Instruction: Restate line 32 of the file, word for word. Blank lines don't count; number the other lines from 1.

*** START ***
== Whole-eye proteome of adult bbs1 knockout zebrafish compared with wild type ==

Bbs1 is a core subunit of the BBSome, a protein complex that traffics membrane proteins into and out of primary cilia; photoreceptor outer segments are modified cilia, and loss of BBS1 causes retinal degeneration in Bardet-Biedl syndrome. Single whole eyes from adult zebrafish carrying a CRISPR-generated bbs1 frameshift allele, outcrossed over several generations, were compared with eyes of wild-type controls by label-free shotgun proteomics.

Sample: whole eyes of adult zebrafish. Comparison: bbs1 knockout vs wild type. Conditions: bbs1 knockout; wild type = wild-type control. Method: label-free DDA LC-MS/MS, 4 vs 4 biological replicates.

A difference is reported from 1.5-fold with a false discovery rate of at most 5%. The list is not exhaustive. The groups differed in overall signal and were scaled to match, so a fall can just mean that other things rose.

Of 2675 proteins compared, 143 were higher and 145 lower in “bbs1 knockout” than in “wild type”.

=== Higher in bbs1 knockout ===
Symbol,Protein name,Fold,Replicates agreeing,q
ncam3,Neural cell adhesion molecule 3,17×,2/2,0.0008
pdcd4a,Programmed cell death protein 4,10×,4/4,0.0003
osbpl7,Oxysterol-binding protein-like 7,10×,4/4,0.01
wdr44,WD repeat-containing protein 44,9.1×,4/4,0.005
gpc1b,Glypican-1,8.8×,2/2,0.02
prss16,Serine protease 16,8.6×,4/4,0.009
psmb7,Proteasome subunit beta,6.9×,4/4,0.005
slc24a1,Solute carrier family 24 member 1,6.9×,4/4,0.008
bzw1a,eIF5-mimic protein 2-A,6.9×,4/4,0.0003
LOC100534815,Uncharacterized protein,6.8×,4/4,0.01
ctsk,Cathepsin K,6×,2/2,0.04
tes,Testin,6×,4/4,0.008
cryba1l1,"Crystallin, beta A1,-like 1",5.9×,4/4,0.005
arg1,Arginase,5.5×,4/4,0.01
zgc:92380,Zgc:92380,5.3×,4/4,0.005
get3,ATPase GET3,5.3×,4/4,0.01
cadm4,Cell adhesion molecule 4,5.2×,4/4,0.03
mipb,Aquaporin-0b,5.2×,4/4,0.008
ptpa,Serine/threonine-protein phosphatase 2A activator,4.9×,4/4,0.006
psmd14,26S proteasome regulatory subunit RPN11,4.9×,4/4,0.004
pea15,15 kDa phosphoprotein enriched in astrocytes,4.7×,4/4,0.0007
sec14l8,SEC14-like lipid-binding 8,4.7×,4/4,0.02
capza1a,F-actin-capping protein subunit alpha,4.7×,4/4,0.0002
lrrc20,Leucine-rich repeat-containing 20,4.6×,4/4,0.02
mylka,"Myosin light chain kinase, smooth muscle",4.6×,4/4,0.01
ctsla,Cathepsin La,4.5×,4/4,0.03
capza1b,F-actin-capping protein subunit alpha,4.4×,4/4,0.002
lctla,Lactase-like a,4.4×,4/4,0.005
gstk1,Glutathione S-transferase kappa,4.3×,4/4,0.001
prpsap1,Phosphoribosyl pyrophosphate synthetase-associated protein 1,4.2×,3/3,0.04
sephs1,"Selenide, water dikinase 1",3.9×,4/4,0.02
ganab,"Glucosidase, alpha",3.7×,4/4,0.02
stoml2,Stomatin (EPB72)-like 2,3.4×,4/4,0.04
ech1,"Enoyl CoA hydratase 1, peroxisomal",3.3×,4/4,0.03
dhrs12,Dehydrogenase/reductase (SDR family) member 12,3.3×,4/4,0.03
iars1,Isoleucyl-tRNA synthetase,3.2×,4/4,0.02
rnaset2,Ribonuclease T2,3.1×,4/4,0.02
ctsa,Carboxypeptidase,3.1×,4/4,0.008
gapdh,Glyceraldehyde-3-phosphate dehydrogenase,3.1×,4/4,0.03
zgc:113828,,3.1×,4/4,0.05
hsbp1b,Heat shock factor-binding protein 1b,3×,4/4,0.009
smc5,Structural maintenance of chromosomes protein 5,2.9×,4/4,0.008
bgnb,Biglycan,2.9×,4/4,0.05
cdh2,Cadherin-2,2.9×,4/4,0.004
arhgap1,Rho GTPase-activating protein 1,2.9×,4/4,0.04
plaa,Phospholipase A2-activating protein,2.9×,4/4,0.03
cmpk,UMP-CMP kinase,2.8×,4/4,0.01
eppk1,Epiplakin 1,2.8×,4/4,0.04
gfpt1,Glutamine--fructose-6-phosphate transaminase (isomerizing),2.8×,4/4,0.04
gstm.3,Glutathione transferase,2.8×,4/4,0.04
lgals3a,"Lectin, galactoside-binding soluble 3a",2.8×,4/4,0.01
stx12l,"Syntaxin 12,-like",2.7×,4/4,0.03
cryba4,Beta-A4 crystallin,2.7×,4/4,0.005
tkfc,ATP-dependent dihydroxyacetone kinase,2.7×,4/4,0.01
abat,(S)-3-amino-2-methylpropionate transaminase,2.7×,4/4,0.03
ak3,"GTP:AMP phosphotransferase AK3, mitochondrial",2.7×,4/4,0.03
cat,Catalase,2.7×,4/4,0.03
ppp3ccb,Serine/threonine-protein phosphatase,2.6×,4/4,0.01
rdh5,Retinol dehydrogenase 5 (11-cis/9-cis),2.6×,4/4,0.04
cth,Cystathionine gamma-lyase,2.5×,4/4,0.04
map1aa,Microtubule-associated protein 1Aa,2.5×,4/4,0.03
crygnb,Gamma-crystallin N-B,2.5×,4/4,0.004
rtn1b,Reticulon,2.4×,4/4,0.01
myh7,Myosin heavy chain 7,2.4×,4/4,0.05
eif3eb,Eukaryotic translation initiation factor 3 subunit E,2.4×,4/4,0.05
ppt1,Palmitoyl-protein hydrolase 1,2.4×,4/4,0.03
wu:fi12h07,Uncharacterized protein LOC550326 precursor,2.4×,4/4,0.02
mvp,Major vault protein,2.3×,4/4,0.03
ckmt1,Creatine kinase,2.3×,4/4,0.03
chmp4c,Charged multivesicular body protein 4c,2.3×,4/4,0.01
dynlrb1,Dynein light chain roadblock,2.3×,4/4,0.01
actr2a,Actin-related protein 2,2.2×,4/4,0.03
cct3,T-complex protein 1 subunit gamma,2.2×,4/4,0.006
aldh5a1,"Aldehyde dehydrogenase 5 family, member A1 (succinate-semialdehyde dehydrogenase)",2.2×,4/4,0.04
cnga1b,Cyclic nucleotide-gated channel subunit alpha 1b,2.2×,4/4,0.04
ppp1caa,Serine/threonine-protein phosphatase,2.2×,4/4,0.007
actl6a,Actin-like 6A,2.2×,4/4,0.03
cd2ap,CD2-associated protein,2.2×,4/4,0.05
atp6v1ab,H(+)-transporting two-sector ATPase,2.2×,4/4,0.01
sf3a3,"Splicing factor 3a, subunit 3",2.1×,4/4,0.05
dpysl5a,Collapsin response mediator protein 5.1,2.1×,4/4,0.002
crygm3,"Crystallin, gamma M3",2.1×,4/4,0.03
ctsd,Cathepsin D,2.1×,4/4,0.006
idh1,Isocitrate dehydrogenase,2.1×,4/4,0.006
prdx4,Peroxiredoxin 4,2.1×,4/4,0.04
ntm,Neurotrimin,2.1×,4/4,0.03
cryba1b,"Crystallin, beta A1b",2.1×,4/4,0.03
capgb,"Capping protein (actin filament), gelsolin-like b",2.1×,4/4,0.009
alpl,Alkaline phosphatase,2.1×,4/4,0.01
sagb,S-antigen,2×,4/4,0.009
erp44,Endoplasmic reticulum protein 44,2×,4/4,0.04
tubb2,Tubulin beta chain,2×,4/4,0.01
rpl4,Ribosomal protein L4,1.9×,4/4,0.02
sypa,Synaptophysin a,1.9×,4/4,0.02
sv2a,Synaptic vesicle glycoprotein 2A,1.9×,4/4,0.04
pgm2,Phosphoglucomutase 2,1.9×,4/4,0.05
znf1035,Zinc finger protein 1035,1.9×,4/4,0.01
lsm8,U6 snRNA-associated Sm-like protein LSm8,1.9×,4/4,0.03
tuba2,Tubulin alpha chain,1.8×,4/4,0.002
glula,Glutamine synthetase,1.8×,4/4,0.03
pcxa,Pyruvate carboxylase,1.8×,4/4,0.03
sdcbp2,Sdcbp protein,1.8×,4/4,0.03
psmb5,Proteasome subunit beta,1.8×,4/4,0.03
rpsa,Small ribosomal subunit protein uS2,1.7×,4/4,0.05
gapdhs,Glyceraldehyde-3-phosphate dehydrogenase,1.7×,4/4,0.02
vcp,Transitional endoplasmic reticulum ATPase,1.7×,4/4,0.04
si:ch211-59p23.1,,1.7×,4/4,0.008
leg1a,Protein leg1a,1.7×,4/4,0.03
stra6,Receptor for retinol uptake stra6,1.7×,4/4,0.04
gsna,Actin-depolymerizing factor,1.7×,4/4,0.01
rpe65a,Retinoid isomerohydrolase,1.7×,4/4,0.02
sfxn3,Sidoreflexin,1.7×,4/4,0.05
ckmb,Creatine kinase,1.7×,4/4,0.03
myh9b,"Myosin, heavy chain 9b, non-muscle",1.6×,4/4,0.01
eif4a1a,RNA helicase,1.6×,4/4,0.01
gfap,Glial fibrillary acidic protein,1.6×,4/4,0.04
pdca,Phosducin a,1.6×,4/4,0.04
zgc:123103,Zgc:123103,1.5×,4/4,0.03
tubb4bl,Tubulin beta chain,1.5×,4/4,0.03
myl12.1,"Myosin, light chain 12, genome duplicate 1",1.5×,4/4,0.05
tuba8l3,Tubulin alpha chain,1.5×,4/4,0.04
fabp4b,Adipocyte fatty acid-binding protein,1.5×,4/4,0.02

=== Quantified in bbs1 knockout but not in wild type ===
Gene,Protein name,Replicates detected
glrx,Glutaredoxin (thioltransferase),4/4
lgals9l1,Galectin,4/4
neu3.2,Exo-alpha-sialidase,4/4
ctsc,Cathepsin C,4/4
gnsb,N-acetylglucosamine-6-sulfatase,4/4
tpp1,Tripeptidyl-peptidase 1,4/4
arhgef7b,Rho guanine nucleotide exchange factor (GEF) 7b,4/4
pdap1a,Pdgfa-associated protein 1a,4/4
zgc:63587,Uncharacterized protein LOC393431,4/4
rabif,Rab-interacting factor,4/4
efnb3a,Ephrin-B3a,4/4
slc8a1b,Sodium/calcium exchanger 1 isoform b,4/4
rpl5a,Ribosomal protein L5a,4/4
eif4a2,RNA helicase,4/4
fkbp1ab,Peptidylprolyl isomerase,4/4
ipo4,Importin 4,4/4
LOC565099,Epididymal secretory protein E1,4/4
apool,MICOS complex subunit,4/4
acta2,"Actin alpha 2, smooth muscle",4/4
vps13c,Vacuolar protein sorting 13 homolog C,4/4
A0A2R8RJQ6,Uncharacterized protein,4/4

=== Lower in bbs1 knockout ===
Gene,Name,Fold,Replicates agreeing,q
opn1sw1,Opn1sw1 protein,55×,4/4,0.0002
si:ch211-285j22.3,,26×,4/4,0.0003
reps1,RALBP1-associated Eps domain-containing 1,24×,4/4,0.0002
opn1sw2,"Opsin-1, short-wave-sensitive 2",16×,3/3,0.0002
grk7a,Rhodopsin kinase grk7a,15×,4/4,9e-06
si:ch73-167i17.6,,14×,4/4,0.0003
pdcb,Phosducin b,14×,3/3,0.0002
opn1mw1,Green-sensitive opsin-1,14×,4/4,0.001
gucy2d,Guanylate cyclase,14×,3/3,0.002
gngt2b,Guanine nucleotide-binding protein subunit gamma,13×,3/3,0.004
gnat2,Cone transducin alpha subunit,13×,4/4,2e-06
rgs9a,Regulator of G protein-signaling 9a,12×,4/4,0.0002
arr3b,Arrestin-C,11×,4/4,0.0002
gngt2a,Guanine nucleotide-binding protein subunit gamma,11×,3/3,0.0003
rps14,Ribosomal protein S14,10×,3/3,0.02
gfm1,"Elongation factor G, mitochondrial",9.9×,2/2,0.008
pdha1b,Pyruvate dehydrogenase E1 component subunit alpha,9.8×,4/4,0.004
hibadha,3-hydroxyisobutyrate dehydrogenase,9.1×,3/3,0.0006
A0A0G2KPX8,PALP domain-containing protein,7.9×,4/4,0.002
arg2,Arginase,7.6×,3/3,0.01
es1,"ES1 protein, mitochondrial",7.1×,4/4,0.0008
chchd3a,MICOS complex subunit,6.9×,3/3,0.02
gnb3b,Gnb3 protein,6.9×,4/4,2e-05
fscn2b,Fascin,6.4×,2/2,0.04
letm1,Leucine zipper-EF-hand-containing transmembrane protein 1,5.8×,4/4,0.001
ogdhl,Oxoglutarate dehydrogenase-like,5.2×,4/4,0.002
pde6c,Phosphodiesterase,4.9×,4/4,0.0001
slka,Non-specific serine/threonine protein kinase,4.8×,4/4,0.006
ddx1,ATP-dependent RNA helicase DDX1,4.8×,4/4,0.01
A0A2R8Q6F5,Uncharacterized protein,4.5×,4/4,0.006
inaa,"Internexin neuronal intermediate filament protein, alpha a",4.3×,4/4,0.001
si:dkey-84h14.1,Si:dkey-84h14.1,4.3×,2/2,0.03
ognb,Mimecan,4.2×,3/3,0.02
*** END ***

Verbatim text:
mylka,"Myosin light chain kinase, smooth muscle",4.6×,4/4,0.01